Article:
Inverclyde company ‘can’t afford’ to pay living wage

Inverclyde company ‘can’t afford’ to pay living wage
Greenock Telegraph, by Eric Baxter
05.01.16

 

A company could be forced to pull out of providing care services for Inverclyde Council over the cost of the ‘living wage’.

 

Inverclyde Community Development Trust operates ‘Trust Care’, which has 10 employees.

 

Trust Care currently pays £6.80 an hour, but the living wage now stands at £8.25.

 

Community Development Trust chief executive, Jim Bristow, said it pays the living wage to its 80 other employees and is negotiating with the health and social care partnership, which combines council and NHS responsibilities for social care services, to pay the rate for Trust Care workers.

 

But Mr Bristow said: “I don’t know if we can afford it. If not, we might have to pull out of care services after delivering them for many years.”

 

Another care provider, Invercare, said it doesn’t do much work for the council, but its wages of £7.20 to £7.70 an hour are being reviewed.

 

A range of care services is available to people who need assistance with daily living tasks and activities to support them to live as independently as possible at home.

 

Inverclyde Council leader Stephen McCabe said he could not comment on individual companies due to commercial confidentiality.

 

But he said: “The position of the council in respect of contractors paying the living wage is quite clear.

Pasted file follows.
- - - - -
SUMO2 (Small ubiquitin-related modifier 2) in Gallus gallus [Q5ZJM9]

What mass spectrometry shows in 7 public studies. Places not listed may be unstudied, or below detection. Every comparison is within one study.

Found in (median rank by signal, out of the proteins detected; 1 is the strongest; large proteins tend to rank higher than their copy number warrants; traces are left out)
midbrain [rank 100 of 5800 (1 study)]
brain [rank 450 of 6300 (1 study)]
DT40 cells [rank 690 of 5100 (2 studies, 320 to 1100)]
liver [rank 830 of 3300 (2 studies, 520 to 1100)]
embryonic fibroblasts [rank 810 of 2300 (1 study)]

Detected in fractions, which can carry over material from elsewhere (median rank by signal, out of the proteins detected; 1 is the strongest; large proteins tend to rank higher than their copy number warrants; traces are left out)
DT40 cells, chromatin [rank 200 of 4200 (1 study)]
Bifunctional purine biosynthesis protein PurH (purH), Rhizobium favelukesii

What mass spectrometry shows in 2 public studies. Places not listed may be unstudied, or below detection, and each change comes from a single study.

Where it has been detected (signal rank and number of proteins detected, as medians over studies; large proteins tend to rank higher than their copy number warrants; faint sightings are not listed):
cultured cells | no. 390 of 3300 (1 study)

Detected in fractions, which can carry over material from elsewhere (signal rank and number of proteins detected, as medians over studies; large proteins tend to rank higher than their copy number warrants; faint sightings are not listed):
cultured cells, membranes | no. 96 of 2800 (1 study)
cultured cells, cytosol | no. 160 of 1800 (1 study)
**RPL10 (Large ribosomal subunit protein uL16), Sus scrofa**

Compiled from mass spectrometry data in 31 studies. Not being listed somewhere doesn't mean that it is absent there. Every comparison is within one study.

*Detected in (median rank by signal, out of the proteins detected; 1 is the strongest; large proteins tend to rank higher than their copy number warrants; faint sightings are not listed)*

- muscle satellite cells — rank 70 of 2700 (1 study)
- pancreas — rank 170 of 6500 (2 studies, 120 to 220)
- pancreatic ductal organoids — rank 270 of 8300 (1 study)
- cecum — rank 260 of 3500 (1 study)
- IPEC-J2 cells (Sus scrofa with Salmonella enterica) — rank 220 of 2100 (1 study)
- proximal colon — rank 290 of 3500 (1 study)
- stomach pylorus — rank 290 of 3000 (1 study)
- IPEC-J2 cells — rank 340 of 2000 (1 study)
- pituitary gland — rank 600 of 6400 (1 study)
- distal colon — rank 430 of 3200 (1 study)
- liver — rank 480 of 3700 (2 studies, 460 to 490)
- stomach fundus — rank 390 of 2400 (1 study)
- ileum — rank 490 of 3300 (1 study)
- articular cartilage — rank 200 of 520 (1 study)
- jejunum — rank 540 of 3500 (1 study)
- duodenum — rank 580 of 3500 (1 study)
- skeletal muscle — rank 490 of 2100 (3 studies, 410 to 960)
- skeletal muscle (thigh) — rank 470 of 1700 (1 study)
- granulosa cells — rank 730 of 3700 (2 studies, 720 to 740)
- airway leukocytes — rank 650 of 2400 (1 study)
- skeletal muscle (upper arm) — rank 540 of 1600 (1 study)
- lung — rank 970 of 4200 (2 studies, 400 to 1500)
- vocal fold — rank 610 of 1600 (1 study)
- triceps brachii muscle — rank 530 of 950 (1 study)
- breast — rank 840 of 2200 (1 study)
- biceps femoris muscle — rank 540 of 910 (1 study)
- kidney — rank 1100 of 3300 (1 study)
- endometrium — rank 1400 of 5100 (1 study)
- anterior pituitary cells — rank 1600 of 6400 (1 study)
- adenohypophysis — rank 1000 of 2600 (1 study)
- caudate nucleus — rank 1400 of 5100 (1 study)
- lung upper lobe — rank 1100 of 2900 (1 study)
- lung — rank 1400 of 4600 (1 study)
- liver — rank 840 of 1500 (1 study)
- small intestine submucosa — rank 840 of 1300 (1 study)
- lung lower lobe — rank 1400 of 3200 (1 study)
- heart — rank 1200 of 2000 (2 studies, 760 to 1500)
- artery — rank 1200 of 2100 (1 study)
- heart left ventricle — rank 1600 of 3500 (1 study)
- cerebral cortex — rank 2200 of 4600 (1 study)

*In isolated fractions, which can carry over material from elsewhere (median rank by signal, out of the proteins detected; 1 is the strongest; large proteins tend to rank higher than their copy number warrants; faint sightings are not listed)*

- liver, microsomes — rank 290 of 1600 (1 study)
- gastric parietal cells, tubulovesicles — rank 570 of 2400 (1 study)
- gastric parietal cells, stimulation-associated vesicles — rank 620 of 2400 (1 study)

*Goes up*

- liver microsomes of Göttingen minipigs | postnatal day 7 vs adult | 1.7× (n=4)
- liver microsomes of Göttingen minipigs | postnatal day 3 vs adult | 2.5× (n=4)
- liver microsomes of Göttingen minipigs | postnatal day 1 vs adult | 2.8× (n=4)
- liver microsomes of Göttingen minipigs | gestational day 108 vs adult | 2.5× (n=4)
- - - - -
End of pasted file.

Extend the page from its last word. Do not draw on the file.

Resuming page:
“We encourage contractors to pay the living wage, but, under existing Scottish Government procurement guidance, we cannot insist on it. When evaluating tenders, a limited additional weighting is given to contractors who pay the living wage along with other employer related criteria, but this is unlikely to be the determining factor in who wins a particular tender. Some of our successful tenderers for social care contracts pay the living wage, and others do not.”

 

Cllr McCabe said that, at a national level, the council is working through the Conventionof Scottish Local Authorities to try to bring in the living wage across the social care sector, in partnership with providers and the Scottish Government. 
      
He added: “One way to ensure the living wage is paid in all public contracts is for the Scottish Parliament to pass appropriate legislation.

 

“There have been a number of attempts to progress this matter in the parliament by Labour MSPs, but the Scottish Government has ruled it out as they say that European legislation prohibits it.”